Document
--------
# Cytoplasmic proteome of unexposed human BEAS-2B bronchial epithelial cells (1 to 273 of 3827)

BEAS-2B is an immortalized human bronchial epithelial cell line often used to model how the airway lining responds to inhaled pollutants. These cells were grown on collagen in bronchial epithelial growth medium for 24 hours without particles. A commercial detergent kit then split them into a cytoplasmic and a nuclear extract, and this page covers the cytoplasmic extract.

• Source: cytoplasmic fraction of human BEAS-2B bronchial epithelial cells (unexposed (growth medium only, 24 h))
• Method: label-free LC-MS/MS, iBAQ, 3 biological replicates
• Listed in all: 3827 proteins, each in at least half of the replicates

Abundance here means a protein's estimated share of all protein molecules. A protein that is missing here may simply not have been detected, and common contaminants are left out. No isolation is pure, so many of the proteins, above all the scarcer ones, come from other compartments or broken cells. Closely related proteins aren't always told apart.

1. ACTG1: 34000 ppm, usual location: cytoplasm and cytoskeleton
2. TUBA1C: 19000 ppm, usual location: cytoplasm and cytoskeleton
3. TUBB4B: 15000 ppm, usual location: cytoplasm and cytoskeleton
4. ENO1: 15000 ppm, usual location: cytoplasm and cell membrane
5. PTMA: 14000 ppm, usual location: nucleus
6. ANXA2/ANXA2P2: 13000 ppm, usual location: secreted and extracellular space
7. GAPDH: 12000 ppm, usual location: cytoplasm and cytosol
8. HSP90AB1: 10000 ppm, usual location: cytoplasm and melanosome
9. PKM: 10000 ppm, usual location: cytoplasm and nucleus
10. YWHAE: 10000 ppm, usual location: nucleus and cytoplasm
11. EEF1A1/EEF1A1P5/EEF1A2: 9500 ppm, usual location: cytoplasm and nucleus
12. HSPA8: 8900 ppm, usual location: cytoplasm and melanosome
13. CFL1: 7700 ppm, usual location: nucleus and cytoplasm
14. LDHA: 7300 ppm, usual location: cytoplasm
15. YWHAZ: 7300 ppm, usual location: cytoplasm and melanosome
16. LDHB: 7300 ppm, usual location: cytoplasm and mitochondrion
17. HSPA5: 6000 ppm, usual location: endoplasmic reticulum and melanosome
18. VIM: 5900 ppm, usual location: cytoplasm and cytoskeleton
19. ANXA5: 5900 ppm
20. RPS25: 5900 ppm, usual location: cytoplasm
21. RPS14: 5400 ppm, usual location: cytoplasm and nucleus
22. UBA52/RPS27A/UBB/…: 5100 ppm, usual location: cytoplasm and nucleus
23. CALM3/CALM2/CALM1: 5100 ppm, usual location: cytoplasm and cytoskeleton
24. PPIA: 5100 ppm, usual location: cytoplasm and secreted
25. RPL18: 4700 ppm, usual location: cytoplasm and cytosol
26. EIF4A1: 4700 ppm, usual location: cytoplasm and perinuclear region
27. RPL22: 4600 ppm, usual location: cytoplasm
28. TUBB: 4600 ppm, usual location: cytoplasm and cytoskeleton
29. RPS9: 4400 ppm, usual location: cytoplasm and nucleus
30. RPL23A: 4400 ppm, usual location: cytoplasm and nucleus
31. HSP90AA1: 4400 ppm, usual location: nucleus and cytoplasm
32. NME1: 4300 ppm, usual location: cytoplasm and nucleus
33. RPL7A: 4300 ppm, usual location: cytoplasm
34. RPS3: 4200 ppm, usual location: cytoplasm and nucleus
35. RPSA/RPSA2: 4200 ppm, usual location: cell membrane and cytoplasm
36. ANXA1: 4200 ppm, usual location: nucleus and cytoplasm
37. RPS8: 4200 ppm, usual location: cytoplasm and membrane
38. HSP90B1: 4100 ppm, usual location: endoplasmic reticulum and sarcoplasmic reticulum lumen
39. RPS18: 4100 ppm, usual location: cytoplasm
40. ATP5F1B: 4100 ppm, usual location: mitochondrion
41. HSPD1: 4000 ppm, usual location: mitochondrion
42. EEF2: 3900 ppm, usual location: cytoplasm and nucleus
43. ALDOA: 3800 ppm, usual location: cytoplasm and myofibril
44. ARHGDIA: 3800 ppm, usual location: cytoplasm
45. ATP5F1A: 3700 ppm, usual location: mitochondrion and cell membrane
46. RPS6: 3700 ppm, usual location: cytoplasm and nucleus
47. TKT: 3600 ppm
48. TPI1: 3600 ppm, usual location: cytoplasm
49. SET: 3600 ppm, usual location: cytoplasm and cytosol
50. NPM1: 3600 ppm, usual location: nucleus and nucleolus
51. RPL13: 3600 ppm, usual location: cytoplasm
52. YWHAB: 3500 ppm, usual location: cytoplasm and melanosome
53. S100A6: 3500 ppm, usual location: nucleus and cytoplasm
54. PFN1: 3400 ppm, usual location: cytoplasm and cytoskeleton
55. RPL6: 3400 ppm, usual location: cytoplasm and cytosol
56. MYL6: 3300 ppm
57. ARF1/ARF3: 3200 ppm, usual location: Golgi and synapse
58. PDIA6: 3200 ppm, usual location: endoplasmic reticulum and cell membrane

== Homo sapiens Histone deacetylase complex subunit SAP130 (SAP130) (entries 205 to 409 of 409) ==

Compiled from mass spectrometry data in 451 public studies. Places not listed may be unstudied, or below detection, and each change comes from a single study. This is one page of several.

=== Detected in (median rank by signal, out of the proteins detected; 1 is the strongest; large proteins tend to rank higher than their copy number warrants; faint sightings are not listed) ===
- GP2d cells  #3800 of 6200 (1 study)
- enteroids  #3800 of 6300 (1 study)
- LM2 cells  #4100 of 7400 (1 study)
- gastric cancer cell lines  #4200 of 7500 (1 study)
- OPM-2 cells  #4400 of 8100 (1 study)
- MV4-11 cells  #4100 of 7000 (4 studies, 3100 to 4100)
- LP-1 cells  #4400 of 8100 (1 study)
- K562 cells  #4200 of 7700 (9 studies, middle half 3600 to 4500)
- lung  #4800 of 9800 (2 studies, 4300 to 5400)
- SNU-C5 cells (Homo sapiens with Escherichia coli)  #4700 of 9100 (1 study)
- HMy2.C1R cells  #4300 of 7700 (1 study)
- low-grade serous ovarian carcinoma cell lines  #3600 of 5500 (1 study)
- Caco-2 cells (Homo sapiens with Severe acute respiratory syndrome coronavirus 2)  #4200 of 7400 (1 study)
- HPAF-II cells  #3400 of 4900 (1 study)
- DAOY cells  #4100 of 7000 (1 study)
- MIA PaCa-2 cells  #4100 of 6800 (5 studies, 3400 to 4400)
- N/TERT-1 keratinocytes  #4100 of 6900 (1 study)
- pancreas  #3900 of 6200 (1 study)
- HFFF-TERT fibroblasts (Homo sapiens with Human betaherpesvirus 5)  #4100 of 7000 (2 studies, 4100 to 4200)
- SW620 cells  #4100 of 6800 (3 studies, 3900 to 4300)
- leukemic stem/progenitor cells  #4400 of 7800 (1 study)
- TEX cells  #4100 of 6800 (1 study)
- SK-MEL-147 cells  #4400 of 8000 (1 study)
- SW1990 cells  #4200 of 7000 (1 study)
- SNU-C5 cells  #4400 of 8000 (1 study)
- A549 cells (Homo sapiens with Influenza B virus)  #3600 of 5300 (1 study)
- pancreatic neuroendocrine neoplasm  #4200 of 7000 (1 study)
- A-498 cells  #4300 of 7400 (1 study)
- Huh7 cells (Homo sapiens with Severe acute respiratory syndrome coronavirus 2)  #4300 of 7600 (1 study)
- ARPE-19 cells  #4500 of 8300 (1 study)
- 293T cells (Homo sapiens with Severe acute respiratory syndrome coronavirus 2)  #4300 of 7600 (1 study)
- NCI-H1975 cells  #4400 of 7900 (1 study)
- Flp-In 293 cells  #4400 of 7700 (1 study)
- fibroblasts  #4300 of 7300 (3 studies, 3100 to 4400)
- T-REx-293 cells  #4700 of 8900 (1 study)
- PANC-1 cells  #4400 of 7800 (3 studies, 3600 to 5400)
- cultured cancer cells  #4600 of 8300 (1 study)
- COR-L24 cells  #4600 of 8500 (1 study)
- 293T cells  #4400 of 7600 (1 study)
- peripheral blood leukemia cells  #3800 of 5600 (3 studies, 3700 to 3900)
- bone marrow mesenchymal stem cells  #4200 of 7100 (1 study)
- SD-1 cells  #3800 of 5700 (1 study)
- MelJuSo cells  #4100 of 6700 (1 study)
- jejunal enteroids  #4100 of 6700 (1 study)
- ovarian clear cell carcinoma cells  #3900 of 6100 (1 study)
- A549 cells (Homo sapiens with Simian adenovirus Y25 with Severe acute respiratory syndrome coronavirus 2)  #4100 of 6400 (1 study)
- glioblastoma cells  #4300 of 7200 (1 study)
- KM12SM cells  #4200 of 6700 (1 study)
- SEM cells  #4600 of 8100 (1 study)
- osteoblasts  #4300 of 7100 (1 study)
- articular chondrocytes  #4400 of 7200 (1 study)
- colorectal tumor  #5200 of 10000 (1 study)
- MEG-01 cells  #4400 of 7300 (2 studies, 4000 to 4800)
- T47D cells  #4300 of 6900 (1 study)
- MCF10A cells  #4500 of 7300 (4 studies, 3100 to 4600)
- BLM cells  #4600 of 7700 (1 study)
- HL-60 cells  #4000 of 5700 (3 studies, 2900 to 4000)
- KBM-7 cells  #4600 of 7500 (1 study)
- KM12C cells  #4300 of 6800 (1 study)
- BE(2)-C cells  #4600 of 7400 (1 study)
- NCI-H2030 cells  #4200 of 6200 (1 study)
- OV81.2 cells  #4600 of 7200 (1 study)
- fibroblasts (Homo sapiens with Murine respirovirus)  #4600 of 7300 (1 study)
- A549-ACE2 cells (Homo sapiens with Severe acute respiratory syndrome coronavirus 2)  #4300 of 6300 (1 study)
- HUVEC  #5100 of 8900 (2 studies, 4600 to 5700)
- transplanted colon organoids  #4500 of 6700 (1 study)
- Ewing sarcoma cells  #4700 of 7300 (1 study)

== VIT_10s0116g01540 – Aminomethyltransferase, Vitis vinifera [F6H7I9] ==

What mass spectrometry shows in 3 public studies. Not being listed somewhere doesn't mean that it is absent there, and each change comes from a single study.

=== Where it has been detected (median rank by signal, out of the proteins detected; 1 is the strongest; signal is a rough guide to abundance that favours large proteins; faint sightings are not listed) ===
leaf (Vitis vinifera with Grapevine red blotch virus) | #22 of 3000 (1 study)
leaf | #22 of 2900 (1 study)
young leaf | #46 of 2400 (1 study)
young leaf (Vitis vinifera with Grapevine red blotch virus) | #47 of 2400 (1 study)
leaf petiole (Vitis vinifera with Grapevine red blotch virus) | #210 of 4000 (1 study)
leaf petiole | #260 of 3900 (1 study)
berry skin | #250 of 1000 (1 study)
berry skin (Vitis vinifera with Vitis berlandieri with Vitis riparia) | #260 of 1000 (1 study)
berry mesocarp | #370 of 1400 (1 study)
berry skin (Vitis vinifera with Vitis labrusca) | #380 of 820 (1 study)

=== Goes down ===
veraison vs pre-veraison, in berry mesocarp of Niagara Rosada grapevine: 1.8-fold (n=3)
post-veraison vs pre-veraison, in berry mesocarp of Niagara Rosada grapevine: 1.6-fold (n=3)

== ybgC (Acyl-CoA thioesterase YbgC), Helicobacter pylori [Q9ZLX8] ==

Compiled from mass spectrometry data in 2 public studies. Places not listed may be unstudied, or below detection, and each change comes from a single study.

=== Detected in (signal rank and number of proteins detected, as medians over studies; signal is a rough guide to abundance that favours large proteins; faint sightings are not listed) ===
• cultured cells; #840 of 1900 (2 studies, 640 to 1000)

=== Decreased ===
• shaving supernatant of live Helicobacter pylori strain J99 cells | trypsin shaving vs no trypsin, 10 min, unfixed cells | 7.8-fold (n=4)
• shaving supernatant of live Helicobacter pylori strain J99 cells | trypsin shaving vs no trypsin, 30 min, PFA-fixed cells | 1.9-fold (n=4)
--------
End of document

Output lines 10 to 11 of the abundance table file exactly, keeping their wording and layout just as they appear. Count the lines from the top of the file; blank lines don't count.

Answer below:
4. ENO1: 15000 ppm, usual location: cytoplasm and cell membrane
5. PTMA: 14000 ppm, usual location: nucleus